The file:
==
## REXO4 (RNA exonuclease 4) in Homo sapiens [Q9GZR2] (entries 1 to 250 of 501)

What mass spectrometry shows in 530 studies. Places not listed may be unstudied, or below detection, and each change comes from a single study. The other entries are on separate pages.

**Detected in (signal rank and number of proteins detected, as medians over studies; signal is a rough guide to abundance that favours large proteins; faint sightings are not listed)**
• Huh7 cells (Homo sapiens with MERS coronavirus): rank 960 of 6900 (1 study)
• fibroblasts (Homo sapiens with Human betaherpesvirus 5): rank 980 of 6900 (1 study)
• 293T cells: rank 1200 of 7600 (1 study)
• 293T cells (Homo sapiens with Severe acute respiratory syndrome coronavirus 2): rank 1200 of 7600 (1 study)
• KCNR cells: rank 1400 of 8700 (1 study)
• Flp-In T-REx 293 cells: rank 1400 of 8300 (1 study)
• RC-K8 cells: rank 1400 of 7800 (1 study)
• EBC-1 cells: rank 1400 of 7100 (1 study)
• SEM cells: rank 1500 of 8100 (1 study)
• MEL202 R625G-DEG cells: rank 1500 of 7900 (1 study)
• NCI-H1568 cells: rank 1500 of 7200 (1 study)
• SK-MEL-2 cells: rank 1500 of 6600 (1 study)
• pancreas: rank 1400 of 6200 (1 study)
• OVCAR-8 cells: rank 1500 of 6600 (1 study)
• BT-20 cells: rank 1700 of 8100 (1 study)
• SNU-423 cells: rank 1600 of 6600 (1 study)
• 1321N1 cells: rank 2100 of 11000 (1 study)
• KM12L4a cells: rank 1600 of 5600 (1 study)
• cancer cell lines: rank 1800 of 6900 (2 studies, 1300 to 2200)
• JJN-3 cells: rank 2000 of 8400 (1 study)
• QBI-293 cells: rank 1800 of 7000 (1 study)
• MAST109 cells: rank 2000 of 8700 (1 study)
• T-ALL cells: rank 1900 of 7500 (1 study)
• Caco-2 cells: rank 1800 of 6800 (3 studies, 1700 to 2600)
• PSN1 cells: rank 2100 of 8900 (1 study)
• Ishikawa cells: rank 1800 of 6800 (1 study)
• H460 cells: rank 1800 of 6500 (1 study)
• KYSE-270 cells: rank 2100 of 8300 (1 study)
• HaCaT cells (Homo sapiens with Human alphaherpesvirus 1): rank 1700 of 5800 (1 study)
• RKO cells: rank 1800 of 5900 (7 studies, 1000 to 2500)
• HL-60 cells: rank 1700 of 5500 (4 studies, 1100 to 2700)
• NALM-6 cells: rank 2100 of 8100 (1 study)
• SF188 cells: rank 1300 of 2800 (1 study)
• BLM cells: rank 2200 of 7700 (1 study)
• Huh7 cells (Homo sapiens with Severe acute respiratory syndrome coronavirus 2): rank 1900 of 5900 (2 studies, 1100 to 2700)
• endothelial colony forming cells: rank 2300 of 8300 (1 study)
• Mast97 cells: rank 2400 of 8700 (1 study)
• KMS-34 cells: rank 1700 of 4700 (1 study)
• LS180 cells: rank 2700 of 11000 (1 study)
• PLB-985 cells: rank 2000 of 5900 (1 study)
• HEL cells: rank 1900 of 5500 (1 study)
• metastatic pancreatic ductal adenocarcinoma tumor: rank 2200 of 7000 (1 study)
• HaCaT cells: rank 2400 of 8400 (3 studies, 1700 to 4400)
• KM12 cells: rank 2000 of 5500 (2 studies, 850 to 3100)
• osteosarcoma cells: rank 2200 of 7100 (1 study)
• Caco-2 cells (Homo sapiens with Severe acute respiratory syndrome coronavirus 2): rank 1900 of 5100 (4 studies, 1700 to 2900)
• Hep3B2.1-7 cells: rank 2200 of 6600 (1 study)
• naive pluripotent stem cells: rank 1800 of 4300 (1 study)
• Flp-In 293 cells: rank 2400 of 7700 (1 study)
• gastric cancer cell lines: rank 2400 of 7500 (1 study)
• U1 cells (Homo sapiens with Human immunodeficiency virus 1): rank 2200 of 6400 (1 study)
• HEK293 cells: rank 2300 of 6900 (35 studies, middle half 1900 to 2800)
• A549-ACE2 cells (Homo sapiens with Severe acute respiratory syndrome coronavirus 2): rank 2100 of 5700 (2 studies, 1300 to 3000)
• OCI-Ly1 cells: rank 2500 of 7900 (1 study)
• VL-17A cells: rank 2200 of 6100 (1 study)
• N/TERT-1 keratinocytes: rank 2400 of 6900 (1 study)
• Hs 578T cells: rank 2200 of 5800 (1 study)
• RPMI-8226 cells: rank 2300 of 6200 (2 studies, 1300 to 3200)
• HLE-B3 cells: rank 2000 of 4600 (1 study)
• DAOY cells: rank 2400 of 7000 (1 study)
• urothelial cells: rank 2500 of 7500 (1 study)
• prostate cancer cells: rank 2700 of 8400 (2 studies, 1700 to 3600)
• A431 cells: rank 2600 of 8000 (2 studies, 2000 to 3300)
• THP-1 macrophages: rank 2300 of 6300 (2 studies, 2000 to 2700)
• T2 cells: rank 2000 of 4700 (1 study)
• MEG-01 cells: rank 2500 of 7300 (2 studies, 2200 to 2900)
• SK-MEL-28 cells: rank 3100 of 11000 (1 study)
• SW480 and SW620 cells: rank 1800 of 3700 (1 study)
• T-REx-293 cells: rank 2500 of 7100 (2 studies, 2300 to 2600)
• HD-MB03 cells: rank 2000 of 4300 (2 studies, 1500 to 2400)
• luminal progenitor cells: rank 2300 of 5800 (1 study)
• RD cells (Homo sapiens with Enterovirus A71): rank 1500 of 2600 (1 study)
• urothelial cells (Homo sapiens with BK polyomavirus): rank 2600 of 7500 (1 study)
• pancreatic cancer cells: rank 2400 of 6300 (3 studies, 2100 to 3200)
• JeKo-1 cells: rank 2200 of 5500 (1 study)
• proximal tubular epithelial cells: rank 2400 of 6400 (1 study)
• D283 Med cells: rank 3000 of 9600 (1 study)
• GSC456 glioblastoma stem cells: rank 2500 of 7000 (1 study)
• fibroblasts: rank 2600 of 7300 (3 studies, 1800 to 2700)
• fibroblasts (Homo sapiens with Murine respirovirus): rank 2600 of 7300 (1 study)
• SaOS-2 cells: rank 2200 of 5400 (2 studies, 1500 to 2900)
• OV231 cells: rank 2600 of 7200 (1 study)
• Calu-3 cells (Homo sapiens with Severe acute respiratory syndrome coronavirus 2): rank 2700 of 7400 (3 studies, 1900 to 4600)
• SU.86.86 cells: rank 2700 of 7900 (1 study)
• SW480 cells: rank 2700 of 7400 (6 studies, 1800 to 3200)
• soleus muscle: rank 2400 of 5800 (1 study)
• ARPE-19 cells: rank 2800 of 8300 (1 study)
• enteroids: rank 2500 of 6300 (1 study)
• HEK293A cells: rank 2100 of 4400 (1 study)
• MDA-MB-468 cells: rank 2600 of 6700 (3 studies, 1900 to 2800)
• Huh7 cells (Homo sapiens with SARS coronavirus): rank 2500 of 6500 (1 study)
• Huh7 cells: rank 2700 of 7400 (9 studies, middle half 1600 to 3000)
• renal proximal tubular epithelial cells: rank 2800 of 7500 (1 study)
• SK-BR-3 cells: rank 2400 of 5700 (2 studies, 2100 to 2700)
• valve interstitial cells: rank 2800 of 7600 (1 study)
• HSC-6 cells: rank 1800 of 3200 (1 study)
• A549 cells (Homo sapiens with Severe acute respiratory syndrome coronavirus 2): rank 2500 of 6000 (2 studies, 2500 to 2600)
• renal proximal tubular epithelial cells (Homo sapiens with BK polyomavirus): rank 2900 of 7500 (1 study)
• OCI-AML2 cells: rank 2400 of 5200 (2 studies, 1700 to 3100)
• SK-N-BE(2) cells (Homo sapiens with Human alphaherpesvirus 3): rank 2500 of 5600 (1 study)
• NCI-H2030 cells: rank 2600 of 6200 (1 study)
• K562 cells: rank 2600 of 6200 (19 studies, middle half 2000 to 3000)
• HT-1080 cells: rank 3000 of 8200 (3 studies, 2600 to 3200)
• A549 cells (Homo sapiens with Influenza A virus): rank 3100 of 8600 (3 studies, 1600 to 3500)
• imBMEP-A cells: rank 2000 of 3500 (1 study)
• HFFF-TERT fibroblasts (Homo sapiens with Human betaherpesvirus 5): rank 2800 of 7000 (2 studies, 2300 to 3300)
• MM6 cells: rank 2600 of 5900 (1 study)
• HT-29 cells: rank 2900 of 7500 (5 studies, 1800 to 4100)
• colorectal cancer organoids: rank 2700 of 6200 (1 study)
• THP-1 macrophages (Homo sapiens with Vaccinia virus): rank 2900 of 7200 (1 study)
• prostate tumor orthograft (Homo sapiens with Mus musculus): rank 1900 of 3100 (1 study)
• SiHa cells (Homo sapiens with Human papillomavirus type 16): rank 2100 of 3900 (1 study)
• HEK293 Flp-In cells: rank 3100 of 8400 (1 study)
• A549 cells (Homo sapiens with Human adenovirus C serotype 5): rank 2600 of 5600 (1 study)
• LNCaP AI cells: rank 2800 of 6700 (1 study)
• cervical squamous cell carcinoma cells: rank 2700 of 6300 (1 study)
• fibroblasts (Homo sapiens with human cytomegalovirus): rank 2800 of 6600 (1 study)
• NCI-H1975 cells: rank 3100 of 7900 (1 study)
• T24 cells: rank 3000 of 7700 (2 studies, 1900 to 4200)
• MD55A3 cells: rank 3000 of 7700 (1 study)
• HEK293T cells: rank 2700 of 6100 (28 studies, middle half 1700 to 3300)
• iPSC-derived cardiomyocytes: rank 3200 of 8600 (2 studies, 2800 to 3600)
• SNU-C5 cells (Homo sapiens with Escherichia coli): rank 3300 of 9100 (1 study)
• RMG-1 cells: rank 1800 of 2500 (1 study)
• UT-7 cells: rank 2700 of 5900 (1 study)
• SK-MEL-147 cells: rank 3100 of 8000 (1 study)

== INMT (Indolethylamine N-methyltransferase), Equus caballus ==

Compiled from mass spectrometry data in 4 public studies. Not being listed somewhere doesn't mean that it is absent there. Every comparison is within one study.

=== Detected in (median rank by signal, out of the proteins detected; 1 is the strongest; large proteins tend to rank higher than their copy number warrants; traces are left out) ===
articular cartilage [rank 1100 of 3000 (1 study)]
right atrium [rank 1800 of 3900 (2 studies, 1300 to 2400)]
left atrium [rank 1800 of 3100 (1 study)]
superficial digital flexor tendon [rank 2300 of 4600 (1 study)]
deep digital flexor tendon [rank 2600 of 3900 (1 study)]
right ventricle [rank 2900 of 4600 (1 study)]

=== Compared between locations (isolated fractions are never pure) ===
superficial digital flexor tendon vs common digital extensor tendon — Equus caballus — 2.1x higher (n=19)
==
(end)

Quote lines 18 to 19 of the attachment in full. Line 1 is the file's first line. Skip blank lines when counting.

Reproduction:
• BT-20 cells: rank 1700 of 8100 (1 study)
• SNU-423 cells: rank 1600 of 6600 (1 study)